Victorian woman with scroll

What it is:

Cabinet card measuring 4.25 x 6.5 inches.

What I know about it:

Photographer is James Brown of Manchester and Leeds, England.  Otherwise undated and unidentified.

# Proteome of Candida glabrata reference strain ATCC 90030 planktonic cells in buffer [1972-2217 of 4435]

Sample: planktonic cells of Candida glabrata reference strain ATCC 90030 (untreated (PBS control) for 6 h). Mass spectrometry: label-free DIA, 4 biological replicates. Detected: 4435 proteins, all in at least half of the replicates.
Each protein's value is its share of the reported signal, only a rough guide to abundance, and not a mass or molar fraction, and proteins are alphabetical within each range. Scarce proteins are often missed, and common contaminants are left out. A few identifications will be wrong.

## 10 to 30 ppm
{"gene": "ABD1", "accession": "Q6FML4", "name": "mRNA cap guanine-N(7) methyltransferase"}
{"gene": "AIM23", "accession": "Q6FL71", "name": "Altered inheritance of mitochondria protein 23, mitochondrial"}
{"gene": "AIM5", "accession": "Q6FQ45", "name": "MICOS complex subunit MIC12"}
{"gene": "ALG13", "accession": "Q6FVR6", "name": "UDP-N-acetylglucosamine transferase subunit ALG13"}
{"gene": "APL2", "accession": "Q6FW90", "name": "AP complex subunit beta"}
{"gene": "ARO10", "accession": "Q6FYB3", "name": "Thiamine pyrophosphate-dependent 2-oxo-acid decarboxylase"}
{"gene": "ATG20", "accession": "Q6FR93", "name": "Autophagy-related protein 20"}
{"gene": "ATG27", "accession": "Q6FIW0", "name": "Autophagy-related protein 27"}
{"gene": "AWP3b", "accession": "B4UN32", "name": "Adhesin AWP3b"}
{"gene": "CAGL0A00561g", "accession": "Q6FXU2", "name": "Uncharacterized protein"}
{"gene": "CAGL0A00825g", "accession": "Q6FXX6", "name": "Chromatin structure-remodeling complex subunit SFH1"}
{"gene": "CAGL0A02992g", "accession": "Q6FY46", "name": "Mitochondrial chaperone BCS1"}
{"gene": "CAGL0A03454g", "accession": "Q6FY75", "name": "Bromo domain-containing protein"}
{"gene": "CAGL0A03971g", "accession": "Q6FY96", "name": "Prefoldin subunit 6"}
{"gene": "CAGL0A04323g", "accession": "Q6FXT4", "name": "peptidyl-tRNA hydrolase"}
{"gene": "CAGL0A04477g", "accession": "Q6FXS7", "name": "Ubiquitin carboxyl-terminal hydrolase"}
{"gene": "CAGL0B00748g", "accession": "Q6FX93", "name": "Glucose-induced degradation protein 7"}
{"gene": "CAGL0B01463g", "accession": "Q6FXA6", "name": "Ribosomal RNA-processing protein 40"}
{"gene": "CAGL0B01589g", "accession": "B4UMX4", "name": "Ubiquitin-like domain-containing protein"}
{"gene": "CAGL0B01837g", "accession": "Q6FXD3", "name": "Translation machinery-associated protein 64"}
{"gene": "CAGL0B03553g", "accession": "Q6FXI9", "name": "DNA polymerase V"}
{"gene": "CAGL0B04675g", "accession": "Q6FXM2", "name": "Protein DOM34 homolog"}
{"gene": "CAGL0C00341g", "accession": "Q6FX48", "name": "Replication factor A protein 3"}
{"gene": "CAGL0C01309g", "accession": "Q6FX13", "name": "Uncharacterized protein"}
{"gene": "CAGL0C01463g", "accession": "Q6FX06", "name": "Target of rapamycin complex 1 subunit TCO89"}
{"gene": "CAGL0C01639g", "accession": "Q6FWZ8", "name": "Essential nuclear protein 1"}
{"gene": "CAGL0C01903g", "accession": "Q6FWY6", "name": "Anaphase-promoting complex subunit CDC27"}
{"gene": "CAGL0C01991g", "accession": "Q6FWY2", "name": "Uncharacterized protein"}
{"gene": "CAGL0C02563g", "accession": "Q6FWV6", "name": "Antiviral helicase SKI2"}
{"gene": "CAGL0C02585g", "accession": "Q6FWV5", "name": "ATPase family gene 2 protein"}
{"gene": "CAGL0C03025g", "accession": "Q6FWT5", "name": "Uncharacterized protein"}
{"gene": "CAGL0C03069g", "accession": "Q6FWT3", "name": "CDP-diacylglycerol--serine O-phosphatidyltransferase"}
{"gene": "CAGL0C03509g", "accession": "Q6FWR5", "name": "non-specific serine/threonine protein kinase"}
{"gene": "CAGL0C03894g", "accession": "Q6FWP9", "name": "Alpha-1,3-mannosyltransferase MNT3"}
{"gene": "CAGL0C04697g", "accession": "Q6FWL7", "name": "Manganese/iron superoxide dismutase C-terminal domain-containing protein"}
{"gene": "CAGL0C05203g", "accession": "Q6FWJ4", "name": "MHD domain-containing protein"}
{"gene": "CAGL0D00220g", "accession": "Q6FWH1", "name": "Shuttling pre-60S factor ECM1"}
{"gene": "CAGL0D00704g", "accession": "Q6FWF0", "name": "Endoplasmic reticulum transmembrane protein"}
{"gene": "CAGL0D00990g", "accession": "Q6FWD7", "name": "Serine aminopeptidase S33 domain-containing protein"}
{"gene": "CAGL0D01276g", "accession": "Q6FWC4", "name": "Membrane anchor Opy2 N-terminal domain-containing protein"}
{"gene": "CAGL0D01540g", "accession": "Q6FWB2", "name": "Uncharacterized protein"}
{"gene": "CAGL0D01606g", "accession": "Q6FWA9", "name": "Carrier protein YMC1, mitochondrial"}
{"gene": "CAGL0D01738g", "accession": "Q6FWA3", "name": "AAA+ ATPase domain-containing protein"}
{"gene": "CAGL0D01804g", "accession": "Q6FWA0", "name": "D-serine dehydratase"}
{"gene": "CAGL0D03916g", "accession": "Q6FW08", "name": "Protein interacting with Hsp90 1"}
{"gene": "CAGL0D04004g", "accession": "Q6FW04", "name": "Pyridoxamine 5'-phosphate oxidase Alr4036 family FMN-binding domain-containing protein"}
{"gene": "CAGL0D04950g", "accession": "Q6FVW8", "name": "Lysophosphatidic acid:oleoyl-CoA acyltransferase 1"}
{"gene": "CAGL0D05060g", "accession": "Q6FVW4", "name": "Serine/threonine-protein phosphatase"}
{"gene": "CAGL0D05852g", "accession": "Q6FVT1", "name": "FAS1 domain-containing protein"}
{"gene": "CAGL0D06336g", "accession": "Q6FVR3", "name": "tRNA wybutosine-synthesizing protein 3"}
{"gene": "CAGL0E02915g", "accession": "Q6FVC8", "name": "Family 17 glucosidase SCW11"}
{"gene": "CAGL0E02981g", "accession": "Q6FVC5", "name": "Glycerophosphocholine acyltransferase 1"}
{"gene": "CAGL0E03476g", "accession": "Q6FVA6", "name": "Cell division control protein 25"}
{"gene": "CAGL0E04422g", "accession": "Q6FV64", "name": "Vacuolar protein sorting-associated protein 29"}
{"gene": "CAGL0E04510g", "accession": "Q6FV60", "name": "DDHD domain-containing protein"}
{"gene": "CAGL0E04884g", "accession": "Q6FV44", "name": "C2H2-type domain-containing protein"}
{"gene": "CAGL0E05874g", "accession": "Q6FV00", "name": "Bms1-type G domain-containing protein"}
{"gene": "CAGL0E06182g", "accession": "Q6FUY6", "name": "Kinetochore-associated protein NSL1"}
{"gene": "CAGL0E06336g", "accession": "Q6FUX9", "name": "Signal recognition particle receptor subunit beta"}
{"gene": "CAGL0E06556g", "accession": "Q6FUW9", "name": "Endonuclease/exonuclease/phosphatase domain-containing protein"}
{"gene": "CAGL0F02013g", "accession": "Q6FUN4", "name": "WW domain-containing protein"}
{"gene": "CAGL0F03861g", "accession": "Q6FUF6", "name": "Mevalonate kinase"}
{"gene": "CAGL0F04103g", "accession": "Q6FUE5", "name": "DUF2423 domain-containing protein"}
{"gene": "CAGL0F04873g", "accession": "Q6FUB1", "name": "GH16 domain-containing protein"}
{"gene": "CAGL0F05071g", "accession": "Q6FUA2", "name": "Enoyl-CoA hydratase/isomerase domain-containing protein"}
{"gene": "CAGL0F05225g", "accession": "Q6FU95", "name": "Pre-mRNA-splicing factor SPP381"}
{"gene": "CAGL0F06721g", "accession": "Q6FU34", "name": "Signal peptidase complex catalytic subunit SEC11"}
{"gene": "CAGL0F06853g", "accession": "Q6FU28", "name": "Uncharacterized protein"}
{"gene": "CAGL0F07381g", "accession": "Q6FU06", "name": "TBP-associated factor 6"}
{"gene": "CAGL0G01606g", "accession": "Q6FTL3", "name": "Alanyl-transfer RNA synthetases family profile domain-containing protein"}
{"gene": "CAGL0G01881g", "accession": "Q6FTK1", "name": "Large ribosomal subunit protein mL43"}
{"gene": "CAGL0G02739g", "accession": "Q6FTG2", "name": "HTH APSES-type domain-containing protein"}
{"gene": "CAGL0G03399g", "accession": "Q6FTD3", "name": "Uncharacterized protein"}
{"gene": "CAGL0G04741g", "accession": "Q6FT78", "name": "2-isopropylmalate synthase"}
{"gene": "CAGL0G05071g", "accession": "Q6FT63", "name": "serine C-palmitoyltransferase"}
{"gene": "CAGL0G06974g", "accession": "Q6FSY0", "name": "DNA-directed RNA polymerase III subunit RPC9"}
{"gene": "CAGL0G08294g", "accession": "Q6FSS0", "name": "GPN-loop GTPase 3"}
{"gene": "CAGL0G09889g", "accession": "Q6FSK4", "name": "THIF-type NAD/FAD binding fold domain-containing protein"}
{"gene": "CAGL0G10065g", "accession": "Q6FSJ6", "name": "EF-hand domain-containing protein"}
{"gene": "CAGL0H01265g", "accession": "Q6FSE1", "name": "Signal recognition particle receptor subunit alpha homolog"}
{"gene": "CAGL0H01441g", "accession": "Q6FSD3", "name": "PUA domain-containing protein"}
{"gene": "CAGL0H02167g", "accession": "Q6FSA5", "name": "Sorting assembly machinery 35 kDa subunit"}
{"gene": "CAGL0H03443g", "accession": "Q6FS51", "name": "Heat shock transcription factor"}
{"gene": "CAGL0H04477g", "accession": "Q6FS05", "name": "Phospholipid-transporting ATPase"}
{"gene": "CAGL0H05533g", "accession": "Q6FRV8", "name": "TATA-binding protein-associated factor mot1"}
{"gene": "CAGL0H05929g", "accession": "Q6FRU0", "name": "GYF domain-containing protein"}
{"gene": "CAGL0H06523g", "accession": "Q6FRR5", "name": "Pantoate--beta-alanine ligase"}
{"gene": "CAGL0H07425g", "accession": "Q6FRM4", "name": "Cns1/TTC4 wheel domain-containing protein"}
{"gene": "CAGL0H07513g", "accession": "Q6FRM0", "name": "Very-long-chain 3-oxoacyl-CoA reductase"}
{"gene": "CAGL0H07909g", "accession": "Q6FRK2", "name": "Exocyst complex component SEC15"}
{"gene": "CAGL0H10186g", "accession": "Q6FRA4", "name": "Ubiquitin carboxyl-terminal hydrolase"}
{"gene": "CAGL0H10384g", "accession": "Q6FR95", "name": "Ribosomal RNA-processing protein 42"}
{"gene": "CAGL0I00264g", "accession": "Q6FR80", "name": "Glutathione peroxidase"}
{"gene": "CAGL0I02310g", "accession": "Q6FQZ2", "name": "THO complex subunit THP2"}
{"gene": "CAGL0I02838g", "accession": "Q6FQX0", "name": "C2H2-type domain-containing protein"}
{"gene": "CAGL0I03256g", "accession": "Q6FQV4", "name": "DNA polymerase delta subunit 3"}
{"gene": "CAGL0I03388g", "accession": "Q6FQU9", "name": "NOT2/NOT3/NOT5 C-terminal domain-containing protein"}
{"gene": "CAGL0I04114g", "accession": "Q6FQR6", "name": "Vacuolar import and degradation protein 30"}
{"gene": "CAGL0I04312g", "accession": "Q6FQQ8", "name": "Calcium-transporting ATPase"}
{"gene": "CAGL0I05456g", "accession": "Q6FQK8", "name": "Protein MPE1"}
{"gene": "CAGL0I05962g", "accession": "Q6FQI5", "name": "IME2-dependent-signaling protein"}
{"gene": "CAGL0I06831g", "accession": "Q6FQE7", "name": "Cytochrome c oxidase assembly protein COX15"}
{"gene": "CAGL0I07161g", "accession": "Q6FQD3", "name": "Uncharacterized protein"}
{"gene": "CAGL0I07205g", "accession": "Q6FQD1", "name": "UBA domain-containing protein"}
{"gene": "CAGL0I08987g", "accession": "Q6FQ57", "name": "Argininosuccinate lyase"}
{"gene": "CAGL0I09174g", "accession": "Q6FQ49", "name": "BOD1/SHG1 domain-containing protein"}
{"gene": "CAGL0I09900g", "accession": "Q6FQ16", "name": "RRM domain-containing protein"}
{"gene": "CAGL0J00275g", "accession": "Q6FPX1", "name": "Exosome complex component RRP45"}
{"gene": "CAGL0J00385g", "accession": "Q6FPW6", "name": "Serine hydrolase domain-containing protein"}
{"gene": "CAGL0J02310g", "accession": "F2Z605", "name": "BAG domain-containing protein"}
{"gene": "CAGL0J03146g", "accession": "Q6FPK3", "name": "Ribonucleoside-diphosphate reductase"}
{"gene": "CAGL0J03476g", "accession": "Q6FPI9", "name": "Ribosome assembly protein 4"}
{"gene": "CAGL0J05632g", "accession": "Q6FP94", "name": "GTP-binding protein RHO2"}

The other day I was looking at some pictures online that were described as being from a collection of Victorian photos.  I got to thinking about the word “Victorian”, and how it’s used.  I live in San Francisco, which is famous for its Victorian houses.  And yet much of what America has produced in the late 1800s is classified with references to other eras (Civil War, Antebellum, etc.) or genres (western, etc.).   While I have posted plenty of photos produced during the reign of Queen Victoria (1837-1901), I haven’t labeled any of them Victorian.  I suppose it feels weird to me to call a photo Victorian if isn’t British.  So I specifically hunted for a British photo in my collection that I could label Victorian.  I’m not expert at dating these, but I’m guessing this one is from the 1880s or early 1890s.  (Better guesses are welcome.)  And while there are towns of Manchester and Leeds closer to each other in the state of Maine (about 15 miles) than they are in the country of England (about 40 miles apart), it is the addresses on the back (12 Peter Street, Manchester, and 72 Boar Lane, Leeds) that narrow it down to England.  Thank goodness for the internet to be able to quickly look these things up!  As for the photo, I’m not sure what the scroll is.  The scroll combined with the book imply graduation to me. She strikes me as old enough for a college degree, but that would have been exceedingly rare for a woman in that era.  So I don’t know.  Regardless, whatever this is a photo of, I think it’s a handsome portrait.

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